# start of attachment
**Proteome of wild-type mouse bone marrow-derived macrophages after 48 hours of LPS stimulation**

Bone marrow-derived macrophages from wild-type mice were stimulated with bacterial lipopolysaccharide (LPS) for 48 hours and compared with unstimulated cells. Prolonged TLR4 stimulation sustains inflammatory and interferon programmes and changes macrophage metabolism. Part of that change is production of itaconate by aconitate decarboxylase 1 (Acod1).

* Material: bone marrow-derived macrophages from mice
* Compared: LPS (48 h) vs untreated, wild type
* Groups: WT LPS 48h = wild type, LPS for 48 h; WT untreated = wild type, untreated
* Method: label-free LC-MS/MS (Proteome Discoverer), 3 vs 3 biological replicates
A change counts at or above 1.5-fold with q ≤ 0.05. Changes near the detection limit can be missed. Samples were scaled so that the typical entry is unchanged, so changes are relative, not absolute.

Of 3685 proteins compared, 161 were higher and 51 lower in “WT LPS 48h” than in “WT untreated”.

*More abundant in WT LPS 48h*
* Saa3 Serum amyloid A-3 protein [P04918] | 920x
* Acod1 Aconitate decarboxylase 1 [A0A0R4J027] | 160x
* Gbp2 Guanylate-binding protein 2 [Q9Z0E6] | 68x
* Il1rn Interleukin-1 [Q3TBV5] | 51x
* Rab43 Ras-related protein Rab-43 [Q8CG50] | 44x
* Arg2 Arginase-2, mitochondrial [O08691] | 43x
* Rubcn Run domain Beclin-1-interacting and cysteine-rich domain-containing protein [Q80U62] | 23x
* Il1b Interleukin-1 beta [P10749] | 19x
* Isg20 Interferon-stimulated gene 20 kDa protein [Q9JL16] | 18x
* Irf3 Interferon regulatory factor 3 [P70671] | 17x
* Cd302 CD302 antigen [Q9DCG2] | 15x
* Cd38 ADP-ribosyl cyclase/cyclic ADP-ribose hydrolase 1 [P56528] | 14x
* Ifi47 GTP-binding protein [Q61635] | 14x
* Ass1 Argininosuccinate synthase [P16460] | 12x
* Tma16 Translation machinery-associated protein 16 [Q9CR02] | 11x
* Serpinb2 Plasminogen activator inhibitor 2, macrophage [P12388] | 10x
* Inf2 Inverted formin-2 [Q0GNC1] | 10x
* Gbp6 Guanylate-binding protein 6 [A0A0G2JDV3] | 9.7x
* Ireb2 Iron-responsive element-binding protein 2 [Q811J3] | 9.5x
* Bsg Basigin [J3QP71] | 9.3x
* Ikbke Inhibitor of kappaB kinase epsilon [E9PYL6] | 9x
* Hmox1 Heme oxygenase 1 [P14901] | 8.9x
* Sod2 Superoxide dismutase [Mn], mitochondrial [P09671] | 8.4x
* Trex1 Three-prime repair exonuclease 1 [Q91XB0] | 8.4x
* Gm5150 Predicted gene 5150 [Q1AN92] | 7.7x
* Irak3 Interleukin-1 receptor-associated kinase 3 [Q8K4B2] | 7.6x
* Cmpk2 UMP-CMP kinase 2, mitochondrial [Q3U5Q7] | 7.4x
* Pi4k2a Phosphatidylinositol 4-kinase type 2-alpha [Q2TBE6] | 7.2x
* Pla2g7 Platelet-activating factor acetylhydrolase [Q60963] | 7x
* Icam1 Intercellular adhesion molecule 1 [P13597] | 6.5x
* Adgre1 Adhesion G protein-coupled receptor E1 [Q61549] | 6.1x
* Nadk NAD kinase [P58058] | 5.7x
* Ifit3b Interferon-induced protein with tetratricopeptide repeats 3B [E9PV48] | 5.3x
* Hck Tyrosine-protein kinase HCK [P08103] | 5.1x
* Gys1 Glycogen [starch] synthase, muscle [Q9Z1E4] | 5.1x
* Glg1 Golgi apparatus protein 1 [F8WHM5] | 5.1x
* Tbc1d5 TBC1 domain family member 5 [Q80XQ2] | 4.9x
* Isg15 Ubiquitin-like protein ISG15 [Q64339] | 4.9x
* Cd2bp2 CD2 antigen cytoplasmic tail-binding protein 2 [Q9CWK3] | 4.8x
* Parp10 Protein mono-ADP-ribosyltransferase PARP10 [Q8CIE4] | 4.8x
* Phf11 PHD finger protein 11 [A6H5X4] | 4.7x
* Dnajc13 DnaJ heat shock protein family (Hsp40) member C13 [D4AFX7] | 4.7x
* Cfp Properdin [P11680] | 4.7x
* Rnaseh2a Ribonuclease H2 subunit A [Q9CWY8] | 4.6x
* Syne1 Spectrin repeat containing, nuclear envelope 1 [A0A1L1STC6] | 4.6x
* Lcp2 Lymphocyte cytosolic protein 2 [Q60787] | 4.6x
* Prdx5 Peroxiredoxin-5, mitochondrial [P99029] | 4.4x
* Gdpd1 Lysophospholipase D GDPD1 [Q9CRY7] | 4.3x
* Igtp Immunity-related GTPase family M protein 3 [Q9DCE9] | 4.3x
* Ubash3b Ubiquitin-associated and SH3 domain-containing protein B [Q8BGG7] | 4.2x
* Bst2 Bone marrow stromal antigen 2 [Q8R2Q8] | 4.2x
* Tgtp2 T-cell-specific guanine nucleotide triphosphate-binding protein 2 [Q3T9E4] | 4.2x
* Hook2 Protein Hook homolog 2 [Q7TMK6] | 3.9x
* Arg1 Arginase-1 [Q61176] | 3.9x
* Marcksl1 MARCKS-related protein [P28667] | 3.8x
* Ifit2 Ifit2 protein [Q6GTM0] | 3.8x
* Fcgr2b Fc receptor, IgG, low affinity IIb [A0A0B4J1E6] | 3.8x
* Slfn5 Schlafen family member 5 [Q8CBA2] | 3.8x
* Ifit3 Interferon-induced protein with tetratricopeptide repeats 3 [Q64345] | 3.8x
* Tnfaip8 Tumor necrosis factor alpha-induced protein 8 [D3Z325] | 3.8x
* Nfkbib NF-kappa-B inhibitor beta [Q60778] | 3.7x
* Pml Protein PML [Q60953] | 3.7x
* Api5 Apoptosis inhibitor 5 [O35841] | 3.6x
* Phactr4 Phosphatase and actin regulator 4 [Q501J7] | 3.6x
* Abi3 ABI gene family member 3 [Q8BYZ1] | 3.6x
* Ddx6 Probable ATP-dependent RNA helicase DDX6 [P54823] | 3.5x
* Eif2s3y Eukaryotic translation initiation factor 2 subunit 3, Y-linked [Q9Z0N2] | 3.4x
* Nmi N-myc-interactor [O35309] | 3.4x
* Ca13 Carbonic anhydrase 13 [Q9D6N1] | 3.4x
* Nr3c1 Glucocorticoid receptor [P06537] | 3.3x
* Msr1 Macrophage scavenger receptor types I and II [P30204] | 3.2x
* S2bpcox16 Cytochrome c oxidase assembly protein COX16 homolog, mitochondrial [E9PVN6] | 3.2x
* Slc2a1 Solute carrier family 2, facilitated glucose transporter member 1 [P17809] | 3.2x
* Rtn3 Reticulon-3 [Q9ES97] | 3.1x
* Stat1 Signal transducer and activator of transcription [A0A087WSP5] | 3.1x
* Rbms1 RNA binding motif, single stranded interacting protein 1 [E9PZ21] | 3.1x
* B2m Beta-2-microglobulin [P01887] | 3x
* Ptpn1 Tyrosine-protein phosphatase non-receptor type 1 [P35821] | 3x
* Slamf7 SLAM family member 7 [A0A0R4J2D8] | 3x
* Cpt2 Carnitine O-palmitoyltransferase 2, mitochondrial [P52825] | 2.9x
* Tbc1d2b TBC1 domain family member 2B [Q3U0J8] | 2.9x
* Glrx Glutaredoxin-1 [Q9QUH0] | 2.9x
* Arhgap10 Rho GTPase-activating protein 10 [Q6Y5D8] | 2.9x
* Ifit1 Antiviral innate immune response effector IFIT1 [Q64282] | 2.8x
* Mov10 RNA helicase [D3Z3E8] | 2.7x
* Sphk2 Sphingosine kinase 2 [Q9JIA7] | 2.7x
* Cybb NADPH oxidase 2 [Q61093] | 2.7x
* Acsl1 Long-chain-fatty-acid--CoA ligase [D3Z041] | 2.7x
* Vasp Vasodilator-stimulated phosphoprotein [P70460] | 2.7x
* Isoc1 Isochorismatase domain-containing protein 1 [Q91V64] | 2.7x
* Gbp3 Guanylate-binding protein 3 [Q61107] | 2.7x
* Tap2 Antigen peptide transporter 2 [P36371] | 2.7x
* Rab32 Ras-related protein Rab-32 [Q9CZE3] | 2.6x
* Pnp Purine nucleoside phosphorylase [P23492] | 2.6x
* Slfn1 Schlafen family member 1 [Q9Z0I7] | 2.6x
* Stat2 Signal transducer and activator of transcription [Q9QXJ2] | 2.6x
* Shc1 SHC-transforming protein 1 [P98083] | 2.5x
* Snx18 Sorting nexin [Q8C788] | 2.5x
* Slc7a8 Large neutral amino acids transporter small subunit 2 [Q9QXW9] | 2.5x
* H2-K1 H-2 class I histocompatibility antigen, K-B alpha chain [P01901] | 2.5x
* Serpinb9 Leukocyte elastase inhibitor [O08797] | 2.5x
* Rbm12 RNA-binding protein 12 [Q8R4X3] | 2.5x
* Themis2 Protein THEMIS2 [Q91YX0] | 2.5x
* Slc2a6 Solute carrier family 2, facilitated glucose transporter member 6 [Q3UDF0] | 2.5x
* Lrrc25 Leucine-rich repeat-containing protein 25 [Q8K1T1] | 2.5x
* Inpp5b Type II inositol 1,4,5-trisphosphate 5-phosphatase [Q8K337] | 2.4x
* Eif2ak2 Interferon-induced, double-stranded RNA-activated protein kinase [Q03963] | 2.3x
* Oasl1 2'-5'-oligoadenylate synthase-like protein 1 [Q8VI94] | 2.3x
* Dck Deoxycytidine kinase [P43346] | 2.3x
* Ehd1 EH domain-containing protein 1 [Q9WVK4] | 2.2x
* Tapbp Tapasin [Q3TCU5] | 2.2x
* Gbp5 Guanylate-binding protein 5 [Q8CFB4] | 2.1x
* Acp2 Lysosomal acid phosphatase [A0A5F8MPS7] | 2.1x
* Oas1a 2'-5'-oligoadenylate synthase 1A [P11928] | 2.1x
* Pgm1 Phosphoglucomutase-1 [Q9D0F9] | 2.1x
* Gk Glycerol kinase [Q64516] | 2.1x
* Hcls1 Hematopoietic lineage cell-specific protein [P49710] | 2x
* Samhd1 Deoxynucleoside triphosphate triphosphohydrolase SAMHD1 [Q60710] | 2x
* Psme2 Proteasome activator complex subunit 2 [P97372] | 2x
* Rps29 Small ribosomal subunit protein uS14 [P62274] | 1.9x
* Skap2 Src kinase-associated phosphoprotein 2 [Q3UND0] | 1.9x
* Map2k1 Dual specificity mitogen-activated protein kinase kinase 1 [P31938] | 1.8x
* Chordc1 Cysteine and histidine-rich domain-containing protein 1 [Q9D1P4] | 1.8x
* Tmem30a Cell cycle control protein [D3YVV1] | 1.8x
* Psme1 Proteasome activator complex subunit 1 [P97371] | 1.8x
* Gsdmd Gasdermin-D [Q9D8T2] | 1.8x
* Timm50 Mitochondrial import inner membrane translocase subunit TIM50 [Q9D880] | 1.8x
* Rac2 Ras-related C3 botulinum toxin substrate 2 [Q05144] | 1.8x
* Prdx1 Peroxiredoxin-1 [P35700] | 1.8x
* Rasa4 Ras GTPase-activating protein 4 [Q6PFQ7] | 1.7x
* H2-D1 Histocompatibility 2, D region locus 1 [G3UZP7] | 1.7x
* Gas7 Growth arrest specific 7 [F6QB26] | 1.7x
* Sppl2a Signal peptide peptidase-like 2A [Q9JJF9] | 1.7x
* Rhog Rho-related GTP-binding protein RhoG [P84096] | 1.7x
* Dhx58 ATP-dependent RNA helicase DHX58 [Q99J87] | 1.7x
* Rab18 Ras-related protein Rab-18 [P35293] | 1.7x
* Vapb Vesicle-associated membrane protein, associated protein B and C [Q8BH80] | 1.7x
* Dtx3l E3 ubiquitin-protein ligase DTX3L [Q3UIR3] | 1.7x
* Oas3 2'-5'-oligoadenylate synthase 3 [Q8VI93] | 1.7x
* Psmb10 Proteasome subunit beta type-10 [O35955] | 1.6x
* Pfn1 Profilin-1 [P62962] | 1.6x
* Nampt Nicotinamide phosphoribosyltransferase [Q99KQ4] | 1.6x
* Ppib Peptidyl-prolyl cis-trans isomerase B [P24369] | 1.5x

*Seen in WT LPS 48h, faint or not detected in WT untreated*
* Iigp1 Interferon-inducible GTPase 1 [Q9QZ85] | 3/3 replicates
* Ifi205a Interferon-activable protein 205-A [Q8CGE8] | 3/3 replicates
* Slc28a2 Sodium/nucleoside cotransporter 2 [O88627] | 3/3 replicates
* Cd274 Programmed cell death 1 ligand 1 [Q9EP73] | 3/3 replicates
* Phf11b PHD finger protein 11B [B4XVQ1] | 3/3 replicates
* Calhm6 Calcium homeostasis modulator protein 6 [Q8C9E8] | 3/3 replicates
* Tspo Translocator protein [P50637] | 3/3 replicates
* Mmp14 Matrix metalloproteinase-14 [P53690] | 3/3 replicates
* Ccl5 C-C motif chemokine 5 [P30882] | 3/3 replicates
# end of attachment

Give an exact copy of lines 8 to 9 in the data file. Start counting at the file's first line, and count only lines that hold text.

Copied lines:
Of 3685 proteins compared, 161 were higher and 51 lower in “WT LPS 48h” than in “WT untreated”.

*More abundant in WT LPS 48h*